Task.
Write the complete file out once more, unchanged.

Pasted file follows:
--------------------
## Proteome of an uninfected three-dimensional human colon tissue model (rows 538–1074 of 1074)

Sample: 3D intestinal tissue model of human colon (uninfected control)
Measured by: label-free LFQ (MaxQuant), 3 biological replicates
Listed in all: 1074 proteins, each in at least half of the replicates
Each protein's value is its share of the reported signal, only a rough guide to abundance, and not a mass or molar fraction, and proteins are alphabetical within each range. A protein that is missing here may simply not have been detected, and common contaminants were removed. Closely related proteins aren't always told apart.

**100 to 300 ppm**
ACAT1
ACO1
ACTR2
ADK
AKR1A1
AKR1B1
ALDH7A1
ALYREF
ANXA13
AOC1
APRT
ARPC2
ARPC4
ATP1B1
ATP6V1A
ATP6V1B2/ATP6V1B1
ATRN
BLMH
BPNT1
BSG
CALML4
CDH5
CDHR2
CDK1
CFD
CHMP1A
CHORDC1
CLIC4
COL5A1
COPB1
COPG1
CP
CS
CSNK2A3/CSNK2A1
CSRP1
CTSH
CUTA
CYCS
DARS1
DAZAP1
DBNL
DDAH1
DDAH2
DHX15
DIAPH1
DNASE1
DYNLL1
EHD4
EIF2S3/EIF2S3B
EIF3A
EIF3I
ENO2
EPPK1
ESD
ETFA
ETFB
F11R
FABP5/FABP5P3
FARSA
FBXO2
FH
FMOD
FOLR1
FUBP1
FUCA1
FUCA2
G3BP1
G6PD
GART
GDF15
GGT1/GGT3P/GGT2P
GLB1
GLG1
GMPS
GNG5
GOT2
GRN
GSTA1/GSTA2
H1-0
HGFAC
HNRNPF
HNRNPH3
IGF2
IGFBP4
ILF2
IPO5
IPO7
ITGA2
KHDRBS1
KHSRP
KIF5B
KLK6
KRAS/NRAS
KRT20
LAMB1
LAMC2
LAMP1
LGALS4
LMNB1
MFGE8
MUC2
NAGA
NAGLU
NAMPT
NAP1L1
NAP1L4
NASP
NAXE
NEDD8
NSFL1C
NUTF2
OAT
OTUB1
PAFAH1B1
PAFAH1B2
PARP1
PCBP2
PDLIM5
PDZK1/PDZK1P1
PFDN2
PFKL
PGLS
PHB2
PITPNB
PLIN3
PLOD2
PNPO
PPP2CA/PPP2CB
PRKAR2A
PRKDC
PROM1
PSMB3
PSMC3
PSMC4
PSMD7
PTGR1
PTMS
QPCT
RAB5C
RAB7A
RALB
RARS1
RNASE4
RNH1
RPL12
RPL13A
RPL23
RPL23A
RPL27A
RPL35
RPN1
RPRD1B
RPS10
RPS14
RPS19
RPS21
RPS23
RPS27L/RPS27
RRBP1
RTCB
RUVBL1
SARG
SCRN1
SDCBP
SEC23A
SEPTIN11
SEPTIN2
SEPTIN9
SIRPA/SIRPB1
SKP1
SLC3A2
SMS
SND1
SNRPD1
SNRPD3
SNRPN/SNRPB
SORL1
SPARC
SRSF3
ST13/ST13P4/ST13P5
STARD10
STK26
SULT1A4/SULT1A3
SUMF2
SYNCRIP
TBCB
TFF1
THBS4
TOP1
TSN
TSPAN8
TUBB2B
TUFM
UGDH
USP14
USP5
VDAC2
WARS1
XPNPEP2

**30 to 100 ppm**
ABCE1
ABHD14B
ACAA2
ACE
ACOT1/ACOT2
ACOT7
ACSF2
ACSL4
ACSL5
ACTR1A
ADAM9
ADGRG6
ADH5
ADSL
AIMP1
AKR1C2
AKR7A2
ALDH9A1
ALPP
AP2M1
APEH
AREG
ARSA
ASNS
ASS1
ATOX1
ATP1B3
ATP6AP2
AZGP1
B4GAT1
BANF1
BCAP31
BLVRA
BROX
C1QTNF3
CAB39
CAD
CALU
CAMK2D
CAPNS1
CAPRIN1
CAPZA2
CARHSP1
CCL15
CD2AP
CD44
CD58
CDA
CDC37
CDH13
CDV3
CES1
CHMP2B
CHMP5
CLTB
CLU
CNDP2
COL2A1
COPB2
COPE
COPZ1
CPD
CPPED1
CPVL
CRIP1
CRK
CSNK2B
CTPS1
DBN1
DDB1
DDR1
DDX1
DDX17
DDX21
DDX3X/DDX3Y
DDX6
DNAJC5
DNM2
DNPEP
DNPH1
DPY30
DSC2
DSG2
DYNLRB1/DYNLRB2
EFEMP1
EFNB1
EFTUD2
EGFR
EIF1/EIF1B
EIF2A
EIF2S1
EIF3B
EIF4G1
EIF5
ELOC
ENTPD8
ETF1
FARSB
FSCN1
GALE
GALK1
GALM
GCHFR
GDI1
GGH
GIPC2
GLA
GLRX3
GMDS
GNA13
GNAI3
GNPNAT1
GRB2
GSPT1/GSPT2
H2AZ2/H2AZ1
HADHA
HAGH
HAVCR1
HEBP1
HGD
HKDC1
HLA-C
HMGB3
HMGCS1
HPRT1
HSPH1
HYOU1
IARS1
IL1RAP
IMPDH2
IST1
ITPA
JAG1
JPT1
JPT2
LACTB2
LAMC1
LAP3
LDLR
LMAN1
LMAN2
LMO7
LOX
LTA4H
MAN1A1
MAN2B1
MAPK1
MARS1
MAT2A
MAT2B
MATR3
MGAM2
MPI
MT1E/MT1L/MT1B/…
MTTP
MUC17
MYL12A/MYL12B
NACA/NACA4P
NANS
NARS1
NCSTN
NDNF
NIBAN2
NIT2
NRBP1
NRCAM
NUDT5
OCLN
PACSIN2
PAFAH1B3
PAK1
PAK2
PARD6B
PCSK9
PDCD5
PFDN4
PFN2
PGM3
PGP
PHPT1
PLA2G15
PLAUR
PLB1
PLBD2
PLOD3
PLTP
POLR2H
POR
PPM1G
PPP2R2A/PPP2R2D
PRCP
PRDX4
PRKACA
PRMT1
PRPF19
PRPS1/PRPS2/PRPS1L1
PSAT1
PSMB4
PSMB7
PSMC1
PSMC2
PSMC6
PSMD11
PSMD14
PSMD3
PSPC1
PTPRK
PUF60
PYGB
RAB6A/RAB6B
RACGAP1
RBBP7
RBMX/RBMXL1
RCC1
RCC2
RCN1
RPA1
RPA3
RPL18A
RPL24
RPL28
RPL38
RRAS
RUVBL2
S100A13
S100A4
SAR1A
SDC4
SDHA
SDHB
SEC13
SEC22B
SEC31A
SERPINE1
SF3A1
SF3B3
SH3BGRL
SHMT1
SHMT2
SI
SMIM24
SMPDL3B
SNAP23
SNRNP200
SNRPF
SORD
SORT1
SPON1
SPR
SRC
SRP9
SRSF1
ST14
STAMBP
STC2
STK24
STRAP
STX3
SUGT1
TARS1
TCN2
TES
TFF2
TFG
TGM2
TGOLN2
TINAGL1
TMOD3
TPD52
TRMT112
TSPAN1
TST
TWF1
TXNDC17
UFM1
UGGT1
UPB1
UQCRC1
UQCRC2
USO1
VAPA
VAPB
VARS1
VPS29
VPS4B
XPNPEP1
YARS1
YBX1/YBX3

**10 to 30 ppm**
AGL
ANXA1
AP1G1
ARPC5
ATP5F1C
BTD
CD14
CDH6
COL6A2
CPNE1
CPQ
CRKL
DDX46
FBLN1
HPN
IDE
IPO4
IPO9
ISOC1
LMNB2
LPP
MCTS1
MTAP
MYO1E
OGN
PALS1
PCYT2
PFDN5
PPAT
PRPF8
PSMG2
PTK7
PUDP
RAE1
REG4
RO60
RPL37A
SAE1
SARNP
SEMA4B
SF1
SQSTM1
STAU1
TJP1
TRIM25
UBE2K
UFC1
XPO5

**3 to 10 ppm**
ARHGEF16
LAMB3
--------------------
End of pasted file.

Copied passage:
## Proteome of an uninfected three-dimensional human colon tissue model (rows 538–1074 of 1074)

Sample: 3D intestinal tissue model of human colon (uninfected control)
Measured by: label-free LFQ (MaxQuant), 3 biological replicates
Listed in all: 1074 proteins, each in at least half of the replicates
Each protein's value is its share of the reported signal, only a rough guide to abundance, and not a mass or molar fraction, and proteins are alphabetical within each range. A protein that is missing here may simply not have been detected, and common contaminants were removed. Closely related proteins aren't always told apart.

**100 to 300 ppm**
ACAT1
ACO1
ACTR2
ADK
AKR1A1
AKR1B1
ALDH7A1
ALYREF
ANXA13
AOC1
APRT
ARPC2
ARPC4
ATP1B1
ATP6V1A
ATP6V1B2/ATP6V1B1
ATRN
BLMH
BPNT1
BSG
CALML4
CDH5
CDHR2
CDK1
CFD
CHMP1A
CHORDC1
CLIC4
COL5A1
COPB1
COPG1
CP
CS
CSNK2A3/CSNK2A1
CSRP1
CTSH
CUTA
CYCS
DARS1
DAZAP1
DBNL
DDAH1
DDAH2
DHX15
DIAPH1
DNASE1
DYNLL1
EHD4
EIF2S3/EIF2S3B
EIF3A
EIF3I
ENO2
EPPK1
ESD
ETFA
ETFB
F11R
FABP5/FABP5P3
FARSA
FBXO2
FH
FMOD
FOLR1
FUBP1
FUCA1
FUCA2
G3BP1
G6PD
GART
GDF15
GGT1/GGT3P/GGT2P
GLB1
GLG1
GMPS
GNG5
GOT2
GRN
GSTA1/GSTA2
H1-0
HGFAC
HNRNPF
HNRNPH3
IGF2
IGFBP4
ILF2
IPO5
IPO7
ITGA2
KHDRBS1
KHSRP
KIF5B
KLK6
KRAS/NRAS
KRT20
LAMB1
LAMC2
LAMP1
LGALS4
LMNB1
MFGE8
MUC2
NAGA
NAGLU
NAMPT
NAP1L1
NAP1L4
NASP
NAXE
NEDD8
NSFL1C
NUTF2
OAT
OTUB1
PAFAH1B1
PAFAH1B2
PARP1
PCBP2
PDLIM5
PDZK1/PDZK1P1
PFDN2
PFKL
PGLS
PHB2
PITPNB
PLIN3
PLOD2
PNPO
PPP2CA/PPP2CB
PRKAR2A
PRKDC
PROM1
PSMB3
PSMC3
PSMC4
PSMD7
PTGR1
PTMS
QPCT
RAB5C
RAB7A
RALB
RARS1
RNASE4
RNH1
RPL12
RPL13A
RPL23
RPL23A
RPL27A
RPL35
RPN1
RPRD1B
RPS10
RPS14
RPS19
RPS21
RPS23
RPS27L/RPS27
RRBP1
RTCB
RUVBL1
SARG
SCRN1
SDCBP
SEC23A
SEPTIN11
SEPTIN2
SEPTIN9
SIRPA/SIRPB1
SKP1
SLC3A2
SMS
SND1
SNRPD1
SNRPD3
SNRPN/SNRPB
SORL1
SPARC
SRSF3
ST13/ST13P4/ST13P5
STARD10
STK26
SULT1A4/SULT1A3
SUMF2
SYNCRIP
TBCB
TFF1
THBS4
TOP1
TSN
TSPAN8
TUBB2B
TUFM
UGDH
USP14
USP5
VDAC2
WARS1
XPNPEP2

**30 to 100 ppm**
ABCE1
ABHD14B
ACAA2
ACE
ACOT1/ACOT2
ACOT7
ACSF2
ACSL4
ACSL5
ACTR1A
ADAM9
ADGRG6
ADH5
ADSL
AIMP1
AKR1C2
AKR7A2
ALDH9A1
ALPP
AP2M1
APEH
AREG
ARSA
ASNS
ASS1
ATOX1
ATP1B3
ATP6AP2
AZGP1
B4GAT1
BANF1
BCAP31
BLVRA
BROX
C1QTNF3
CAB39
CAD
CALU
CAMK2D
CAPNS1
CAPRIN1
CAPZA2
CARHSP1
CCL15
CD2AP
CD44
CD58
CDA
CDC37
CDH13
CDV3
CES1
CHMP2B
CHMP5
CLTB
CLU
CNDP2
COL2A1
COPB2
COPE
COPZ1
CPD
CPPED1
CPVL
CRIP1
CRK
CSNK2B
CTPS1
DBN1
DDB1
DDR1
DDX1
DDX17
DDX21
DDX3X/DDX3Y
DDX6
DNAJC5
DNM2
DNPEP
DNPH1
DPY30
DSC2
DSG2
DYNLRB1/DYNLRB2
EFEMP1
EFNB1
EFTUD2
EGFR
EIF1/EIF1B
EIF2A
EIF2S1
EIF3B
EIF4G1
EIF5
ELOC
ENTPD8
ETF1
FARSB
FSCN1
GALE
GALK1
GALM
GCHFR
GDI1
GGH
GIPC2
GLA
GLRX3
GMDS
GNA13
GNAI3
GNPNAT1
GRB2
GSPT1/GSPT2
H2AZ2/H2AZ1
HADHA
HAGH
HAVCR1
HEBP1
HGD
HKDC1
HLA-C
HMGB3
HMGCS1
HPRT1
HSPH1
HYOU1
IARS1
IL1RAP
IMPDH2
IST1
ITPA
JAG1
JPT1
JPT2
LACTB2
LAMC1
LAP3
LDLR
LMAN1
LMAN2
LMO7
LOX
LTA4H
MAN1A1
MAN2B1
MAPK1
MARS1
MAT2A
MAT2B
MATR3
MGAM2
MPI
MT1E/MT1L/MT1B/…
MTTP
MUC17
MYL12A/MYL12B
NACA/NACA4P
NANS
NARS1
NCSTN
NDNF
NIBAN2
NIT2
NRBP1
NRCAM
NUDT5
OCLN
PACSIN2
PAFAH1B3
PAK1
PAK2
PARD6B
PCSK9
PDCD5
PFDN4
PFN2
PGM3
PGP
PHPT1
PLA2G15
PLAUR
PLB1
PLBD2
PLOD3
PLTP
POLR2H
POR
PPM1G
PPP2R2A/PPP2R2D
PRCP
PRDX4
PRKACA
PRMT1
PRPF19
PRPS1/PRPS2/PRPS1L1
PSAT1
PSMB4
PSMB7
PSMC1
PSMC2
PSMC6
PSMD11
PSMD14
PSMD3
PSPC1
PTPRK
PUF60
PYGB
RAB6A/RAB6B
RACGAP1
RBBP7
RBMX/RBMXL1
RCC1
RCC2
RCN1
RPA1
RPA3
RPL18A
RPL24
RPL28
RPL38
RRAS
RUVBL2
S100A13
S100A4
SAR1A
SDC4
SDHA
SDHB
SEC13
SEC22B
SEC31A
SERPINE1
SF3A1
SF3B3
SH3BGRL
SHMT1
SHMT2
SI
SMIM24
SMPDL3B
SNAP23
SNRNP200
SNRPF
SORD
SORT1
SPON1
SPR
SRC
SRP9
SRSF1
ST14
STAMBP
STC2
STK24
STRAP
STX3
SUGT1
TARS1
TCN2
TES
TFF2
TFG
TGM2
TGOLN2
TINAGL1
TMOD3
TPD52
TRMT112
TSPAN1
TST
TWF1
TXNDC17
UFM1
UGGT1
UPB1
UQCRC1
UQCRC2
USO1
VAPA
VAPB
VARS1
VPS29
VPS4B
XPNPEP1
YARS1
YBX1/YBX3

**10 to 30 ppm**
AGL
ANXA1
AP1G1
ARPC5
ATP5F1C
BTD
CD14
CDH6
COL6A2
CPNE1
CPQ
CRKL
DDX46
FBLN1
HPN
IDE
IPO4
IPO9
ISOC1
LMNB2
LPP
MCTS1
MTAP
MYO1E
OGN
PALS1
PCYT2
PFDN5
PPAT
PRPF8
PSMG2
PTK7
PUDP
RAE1
REG4
RO60
RPL37A
SAE1
SARNP
SEMA4B
SF1
SQSTM1
STAU1
TJP1
TRIM25
UBE2K
UFC1
XPO5

**3 to 10 ppm**
ARHGEF16
LAMB3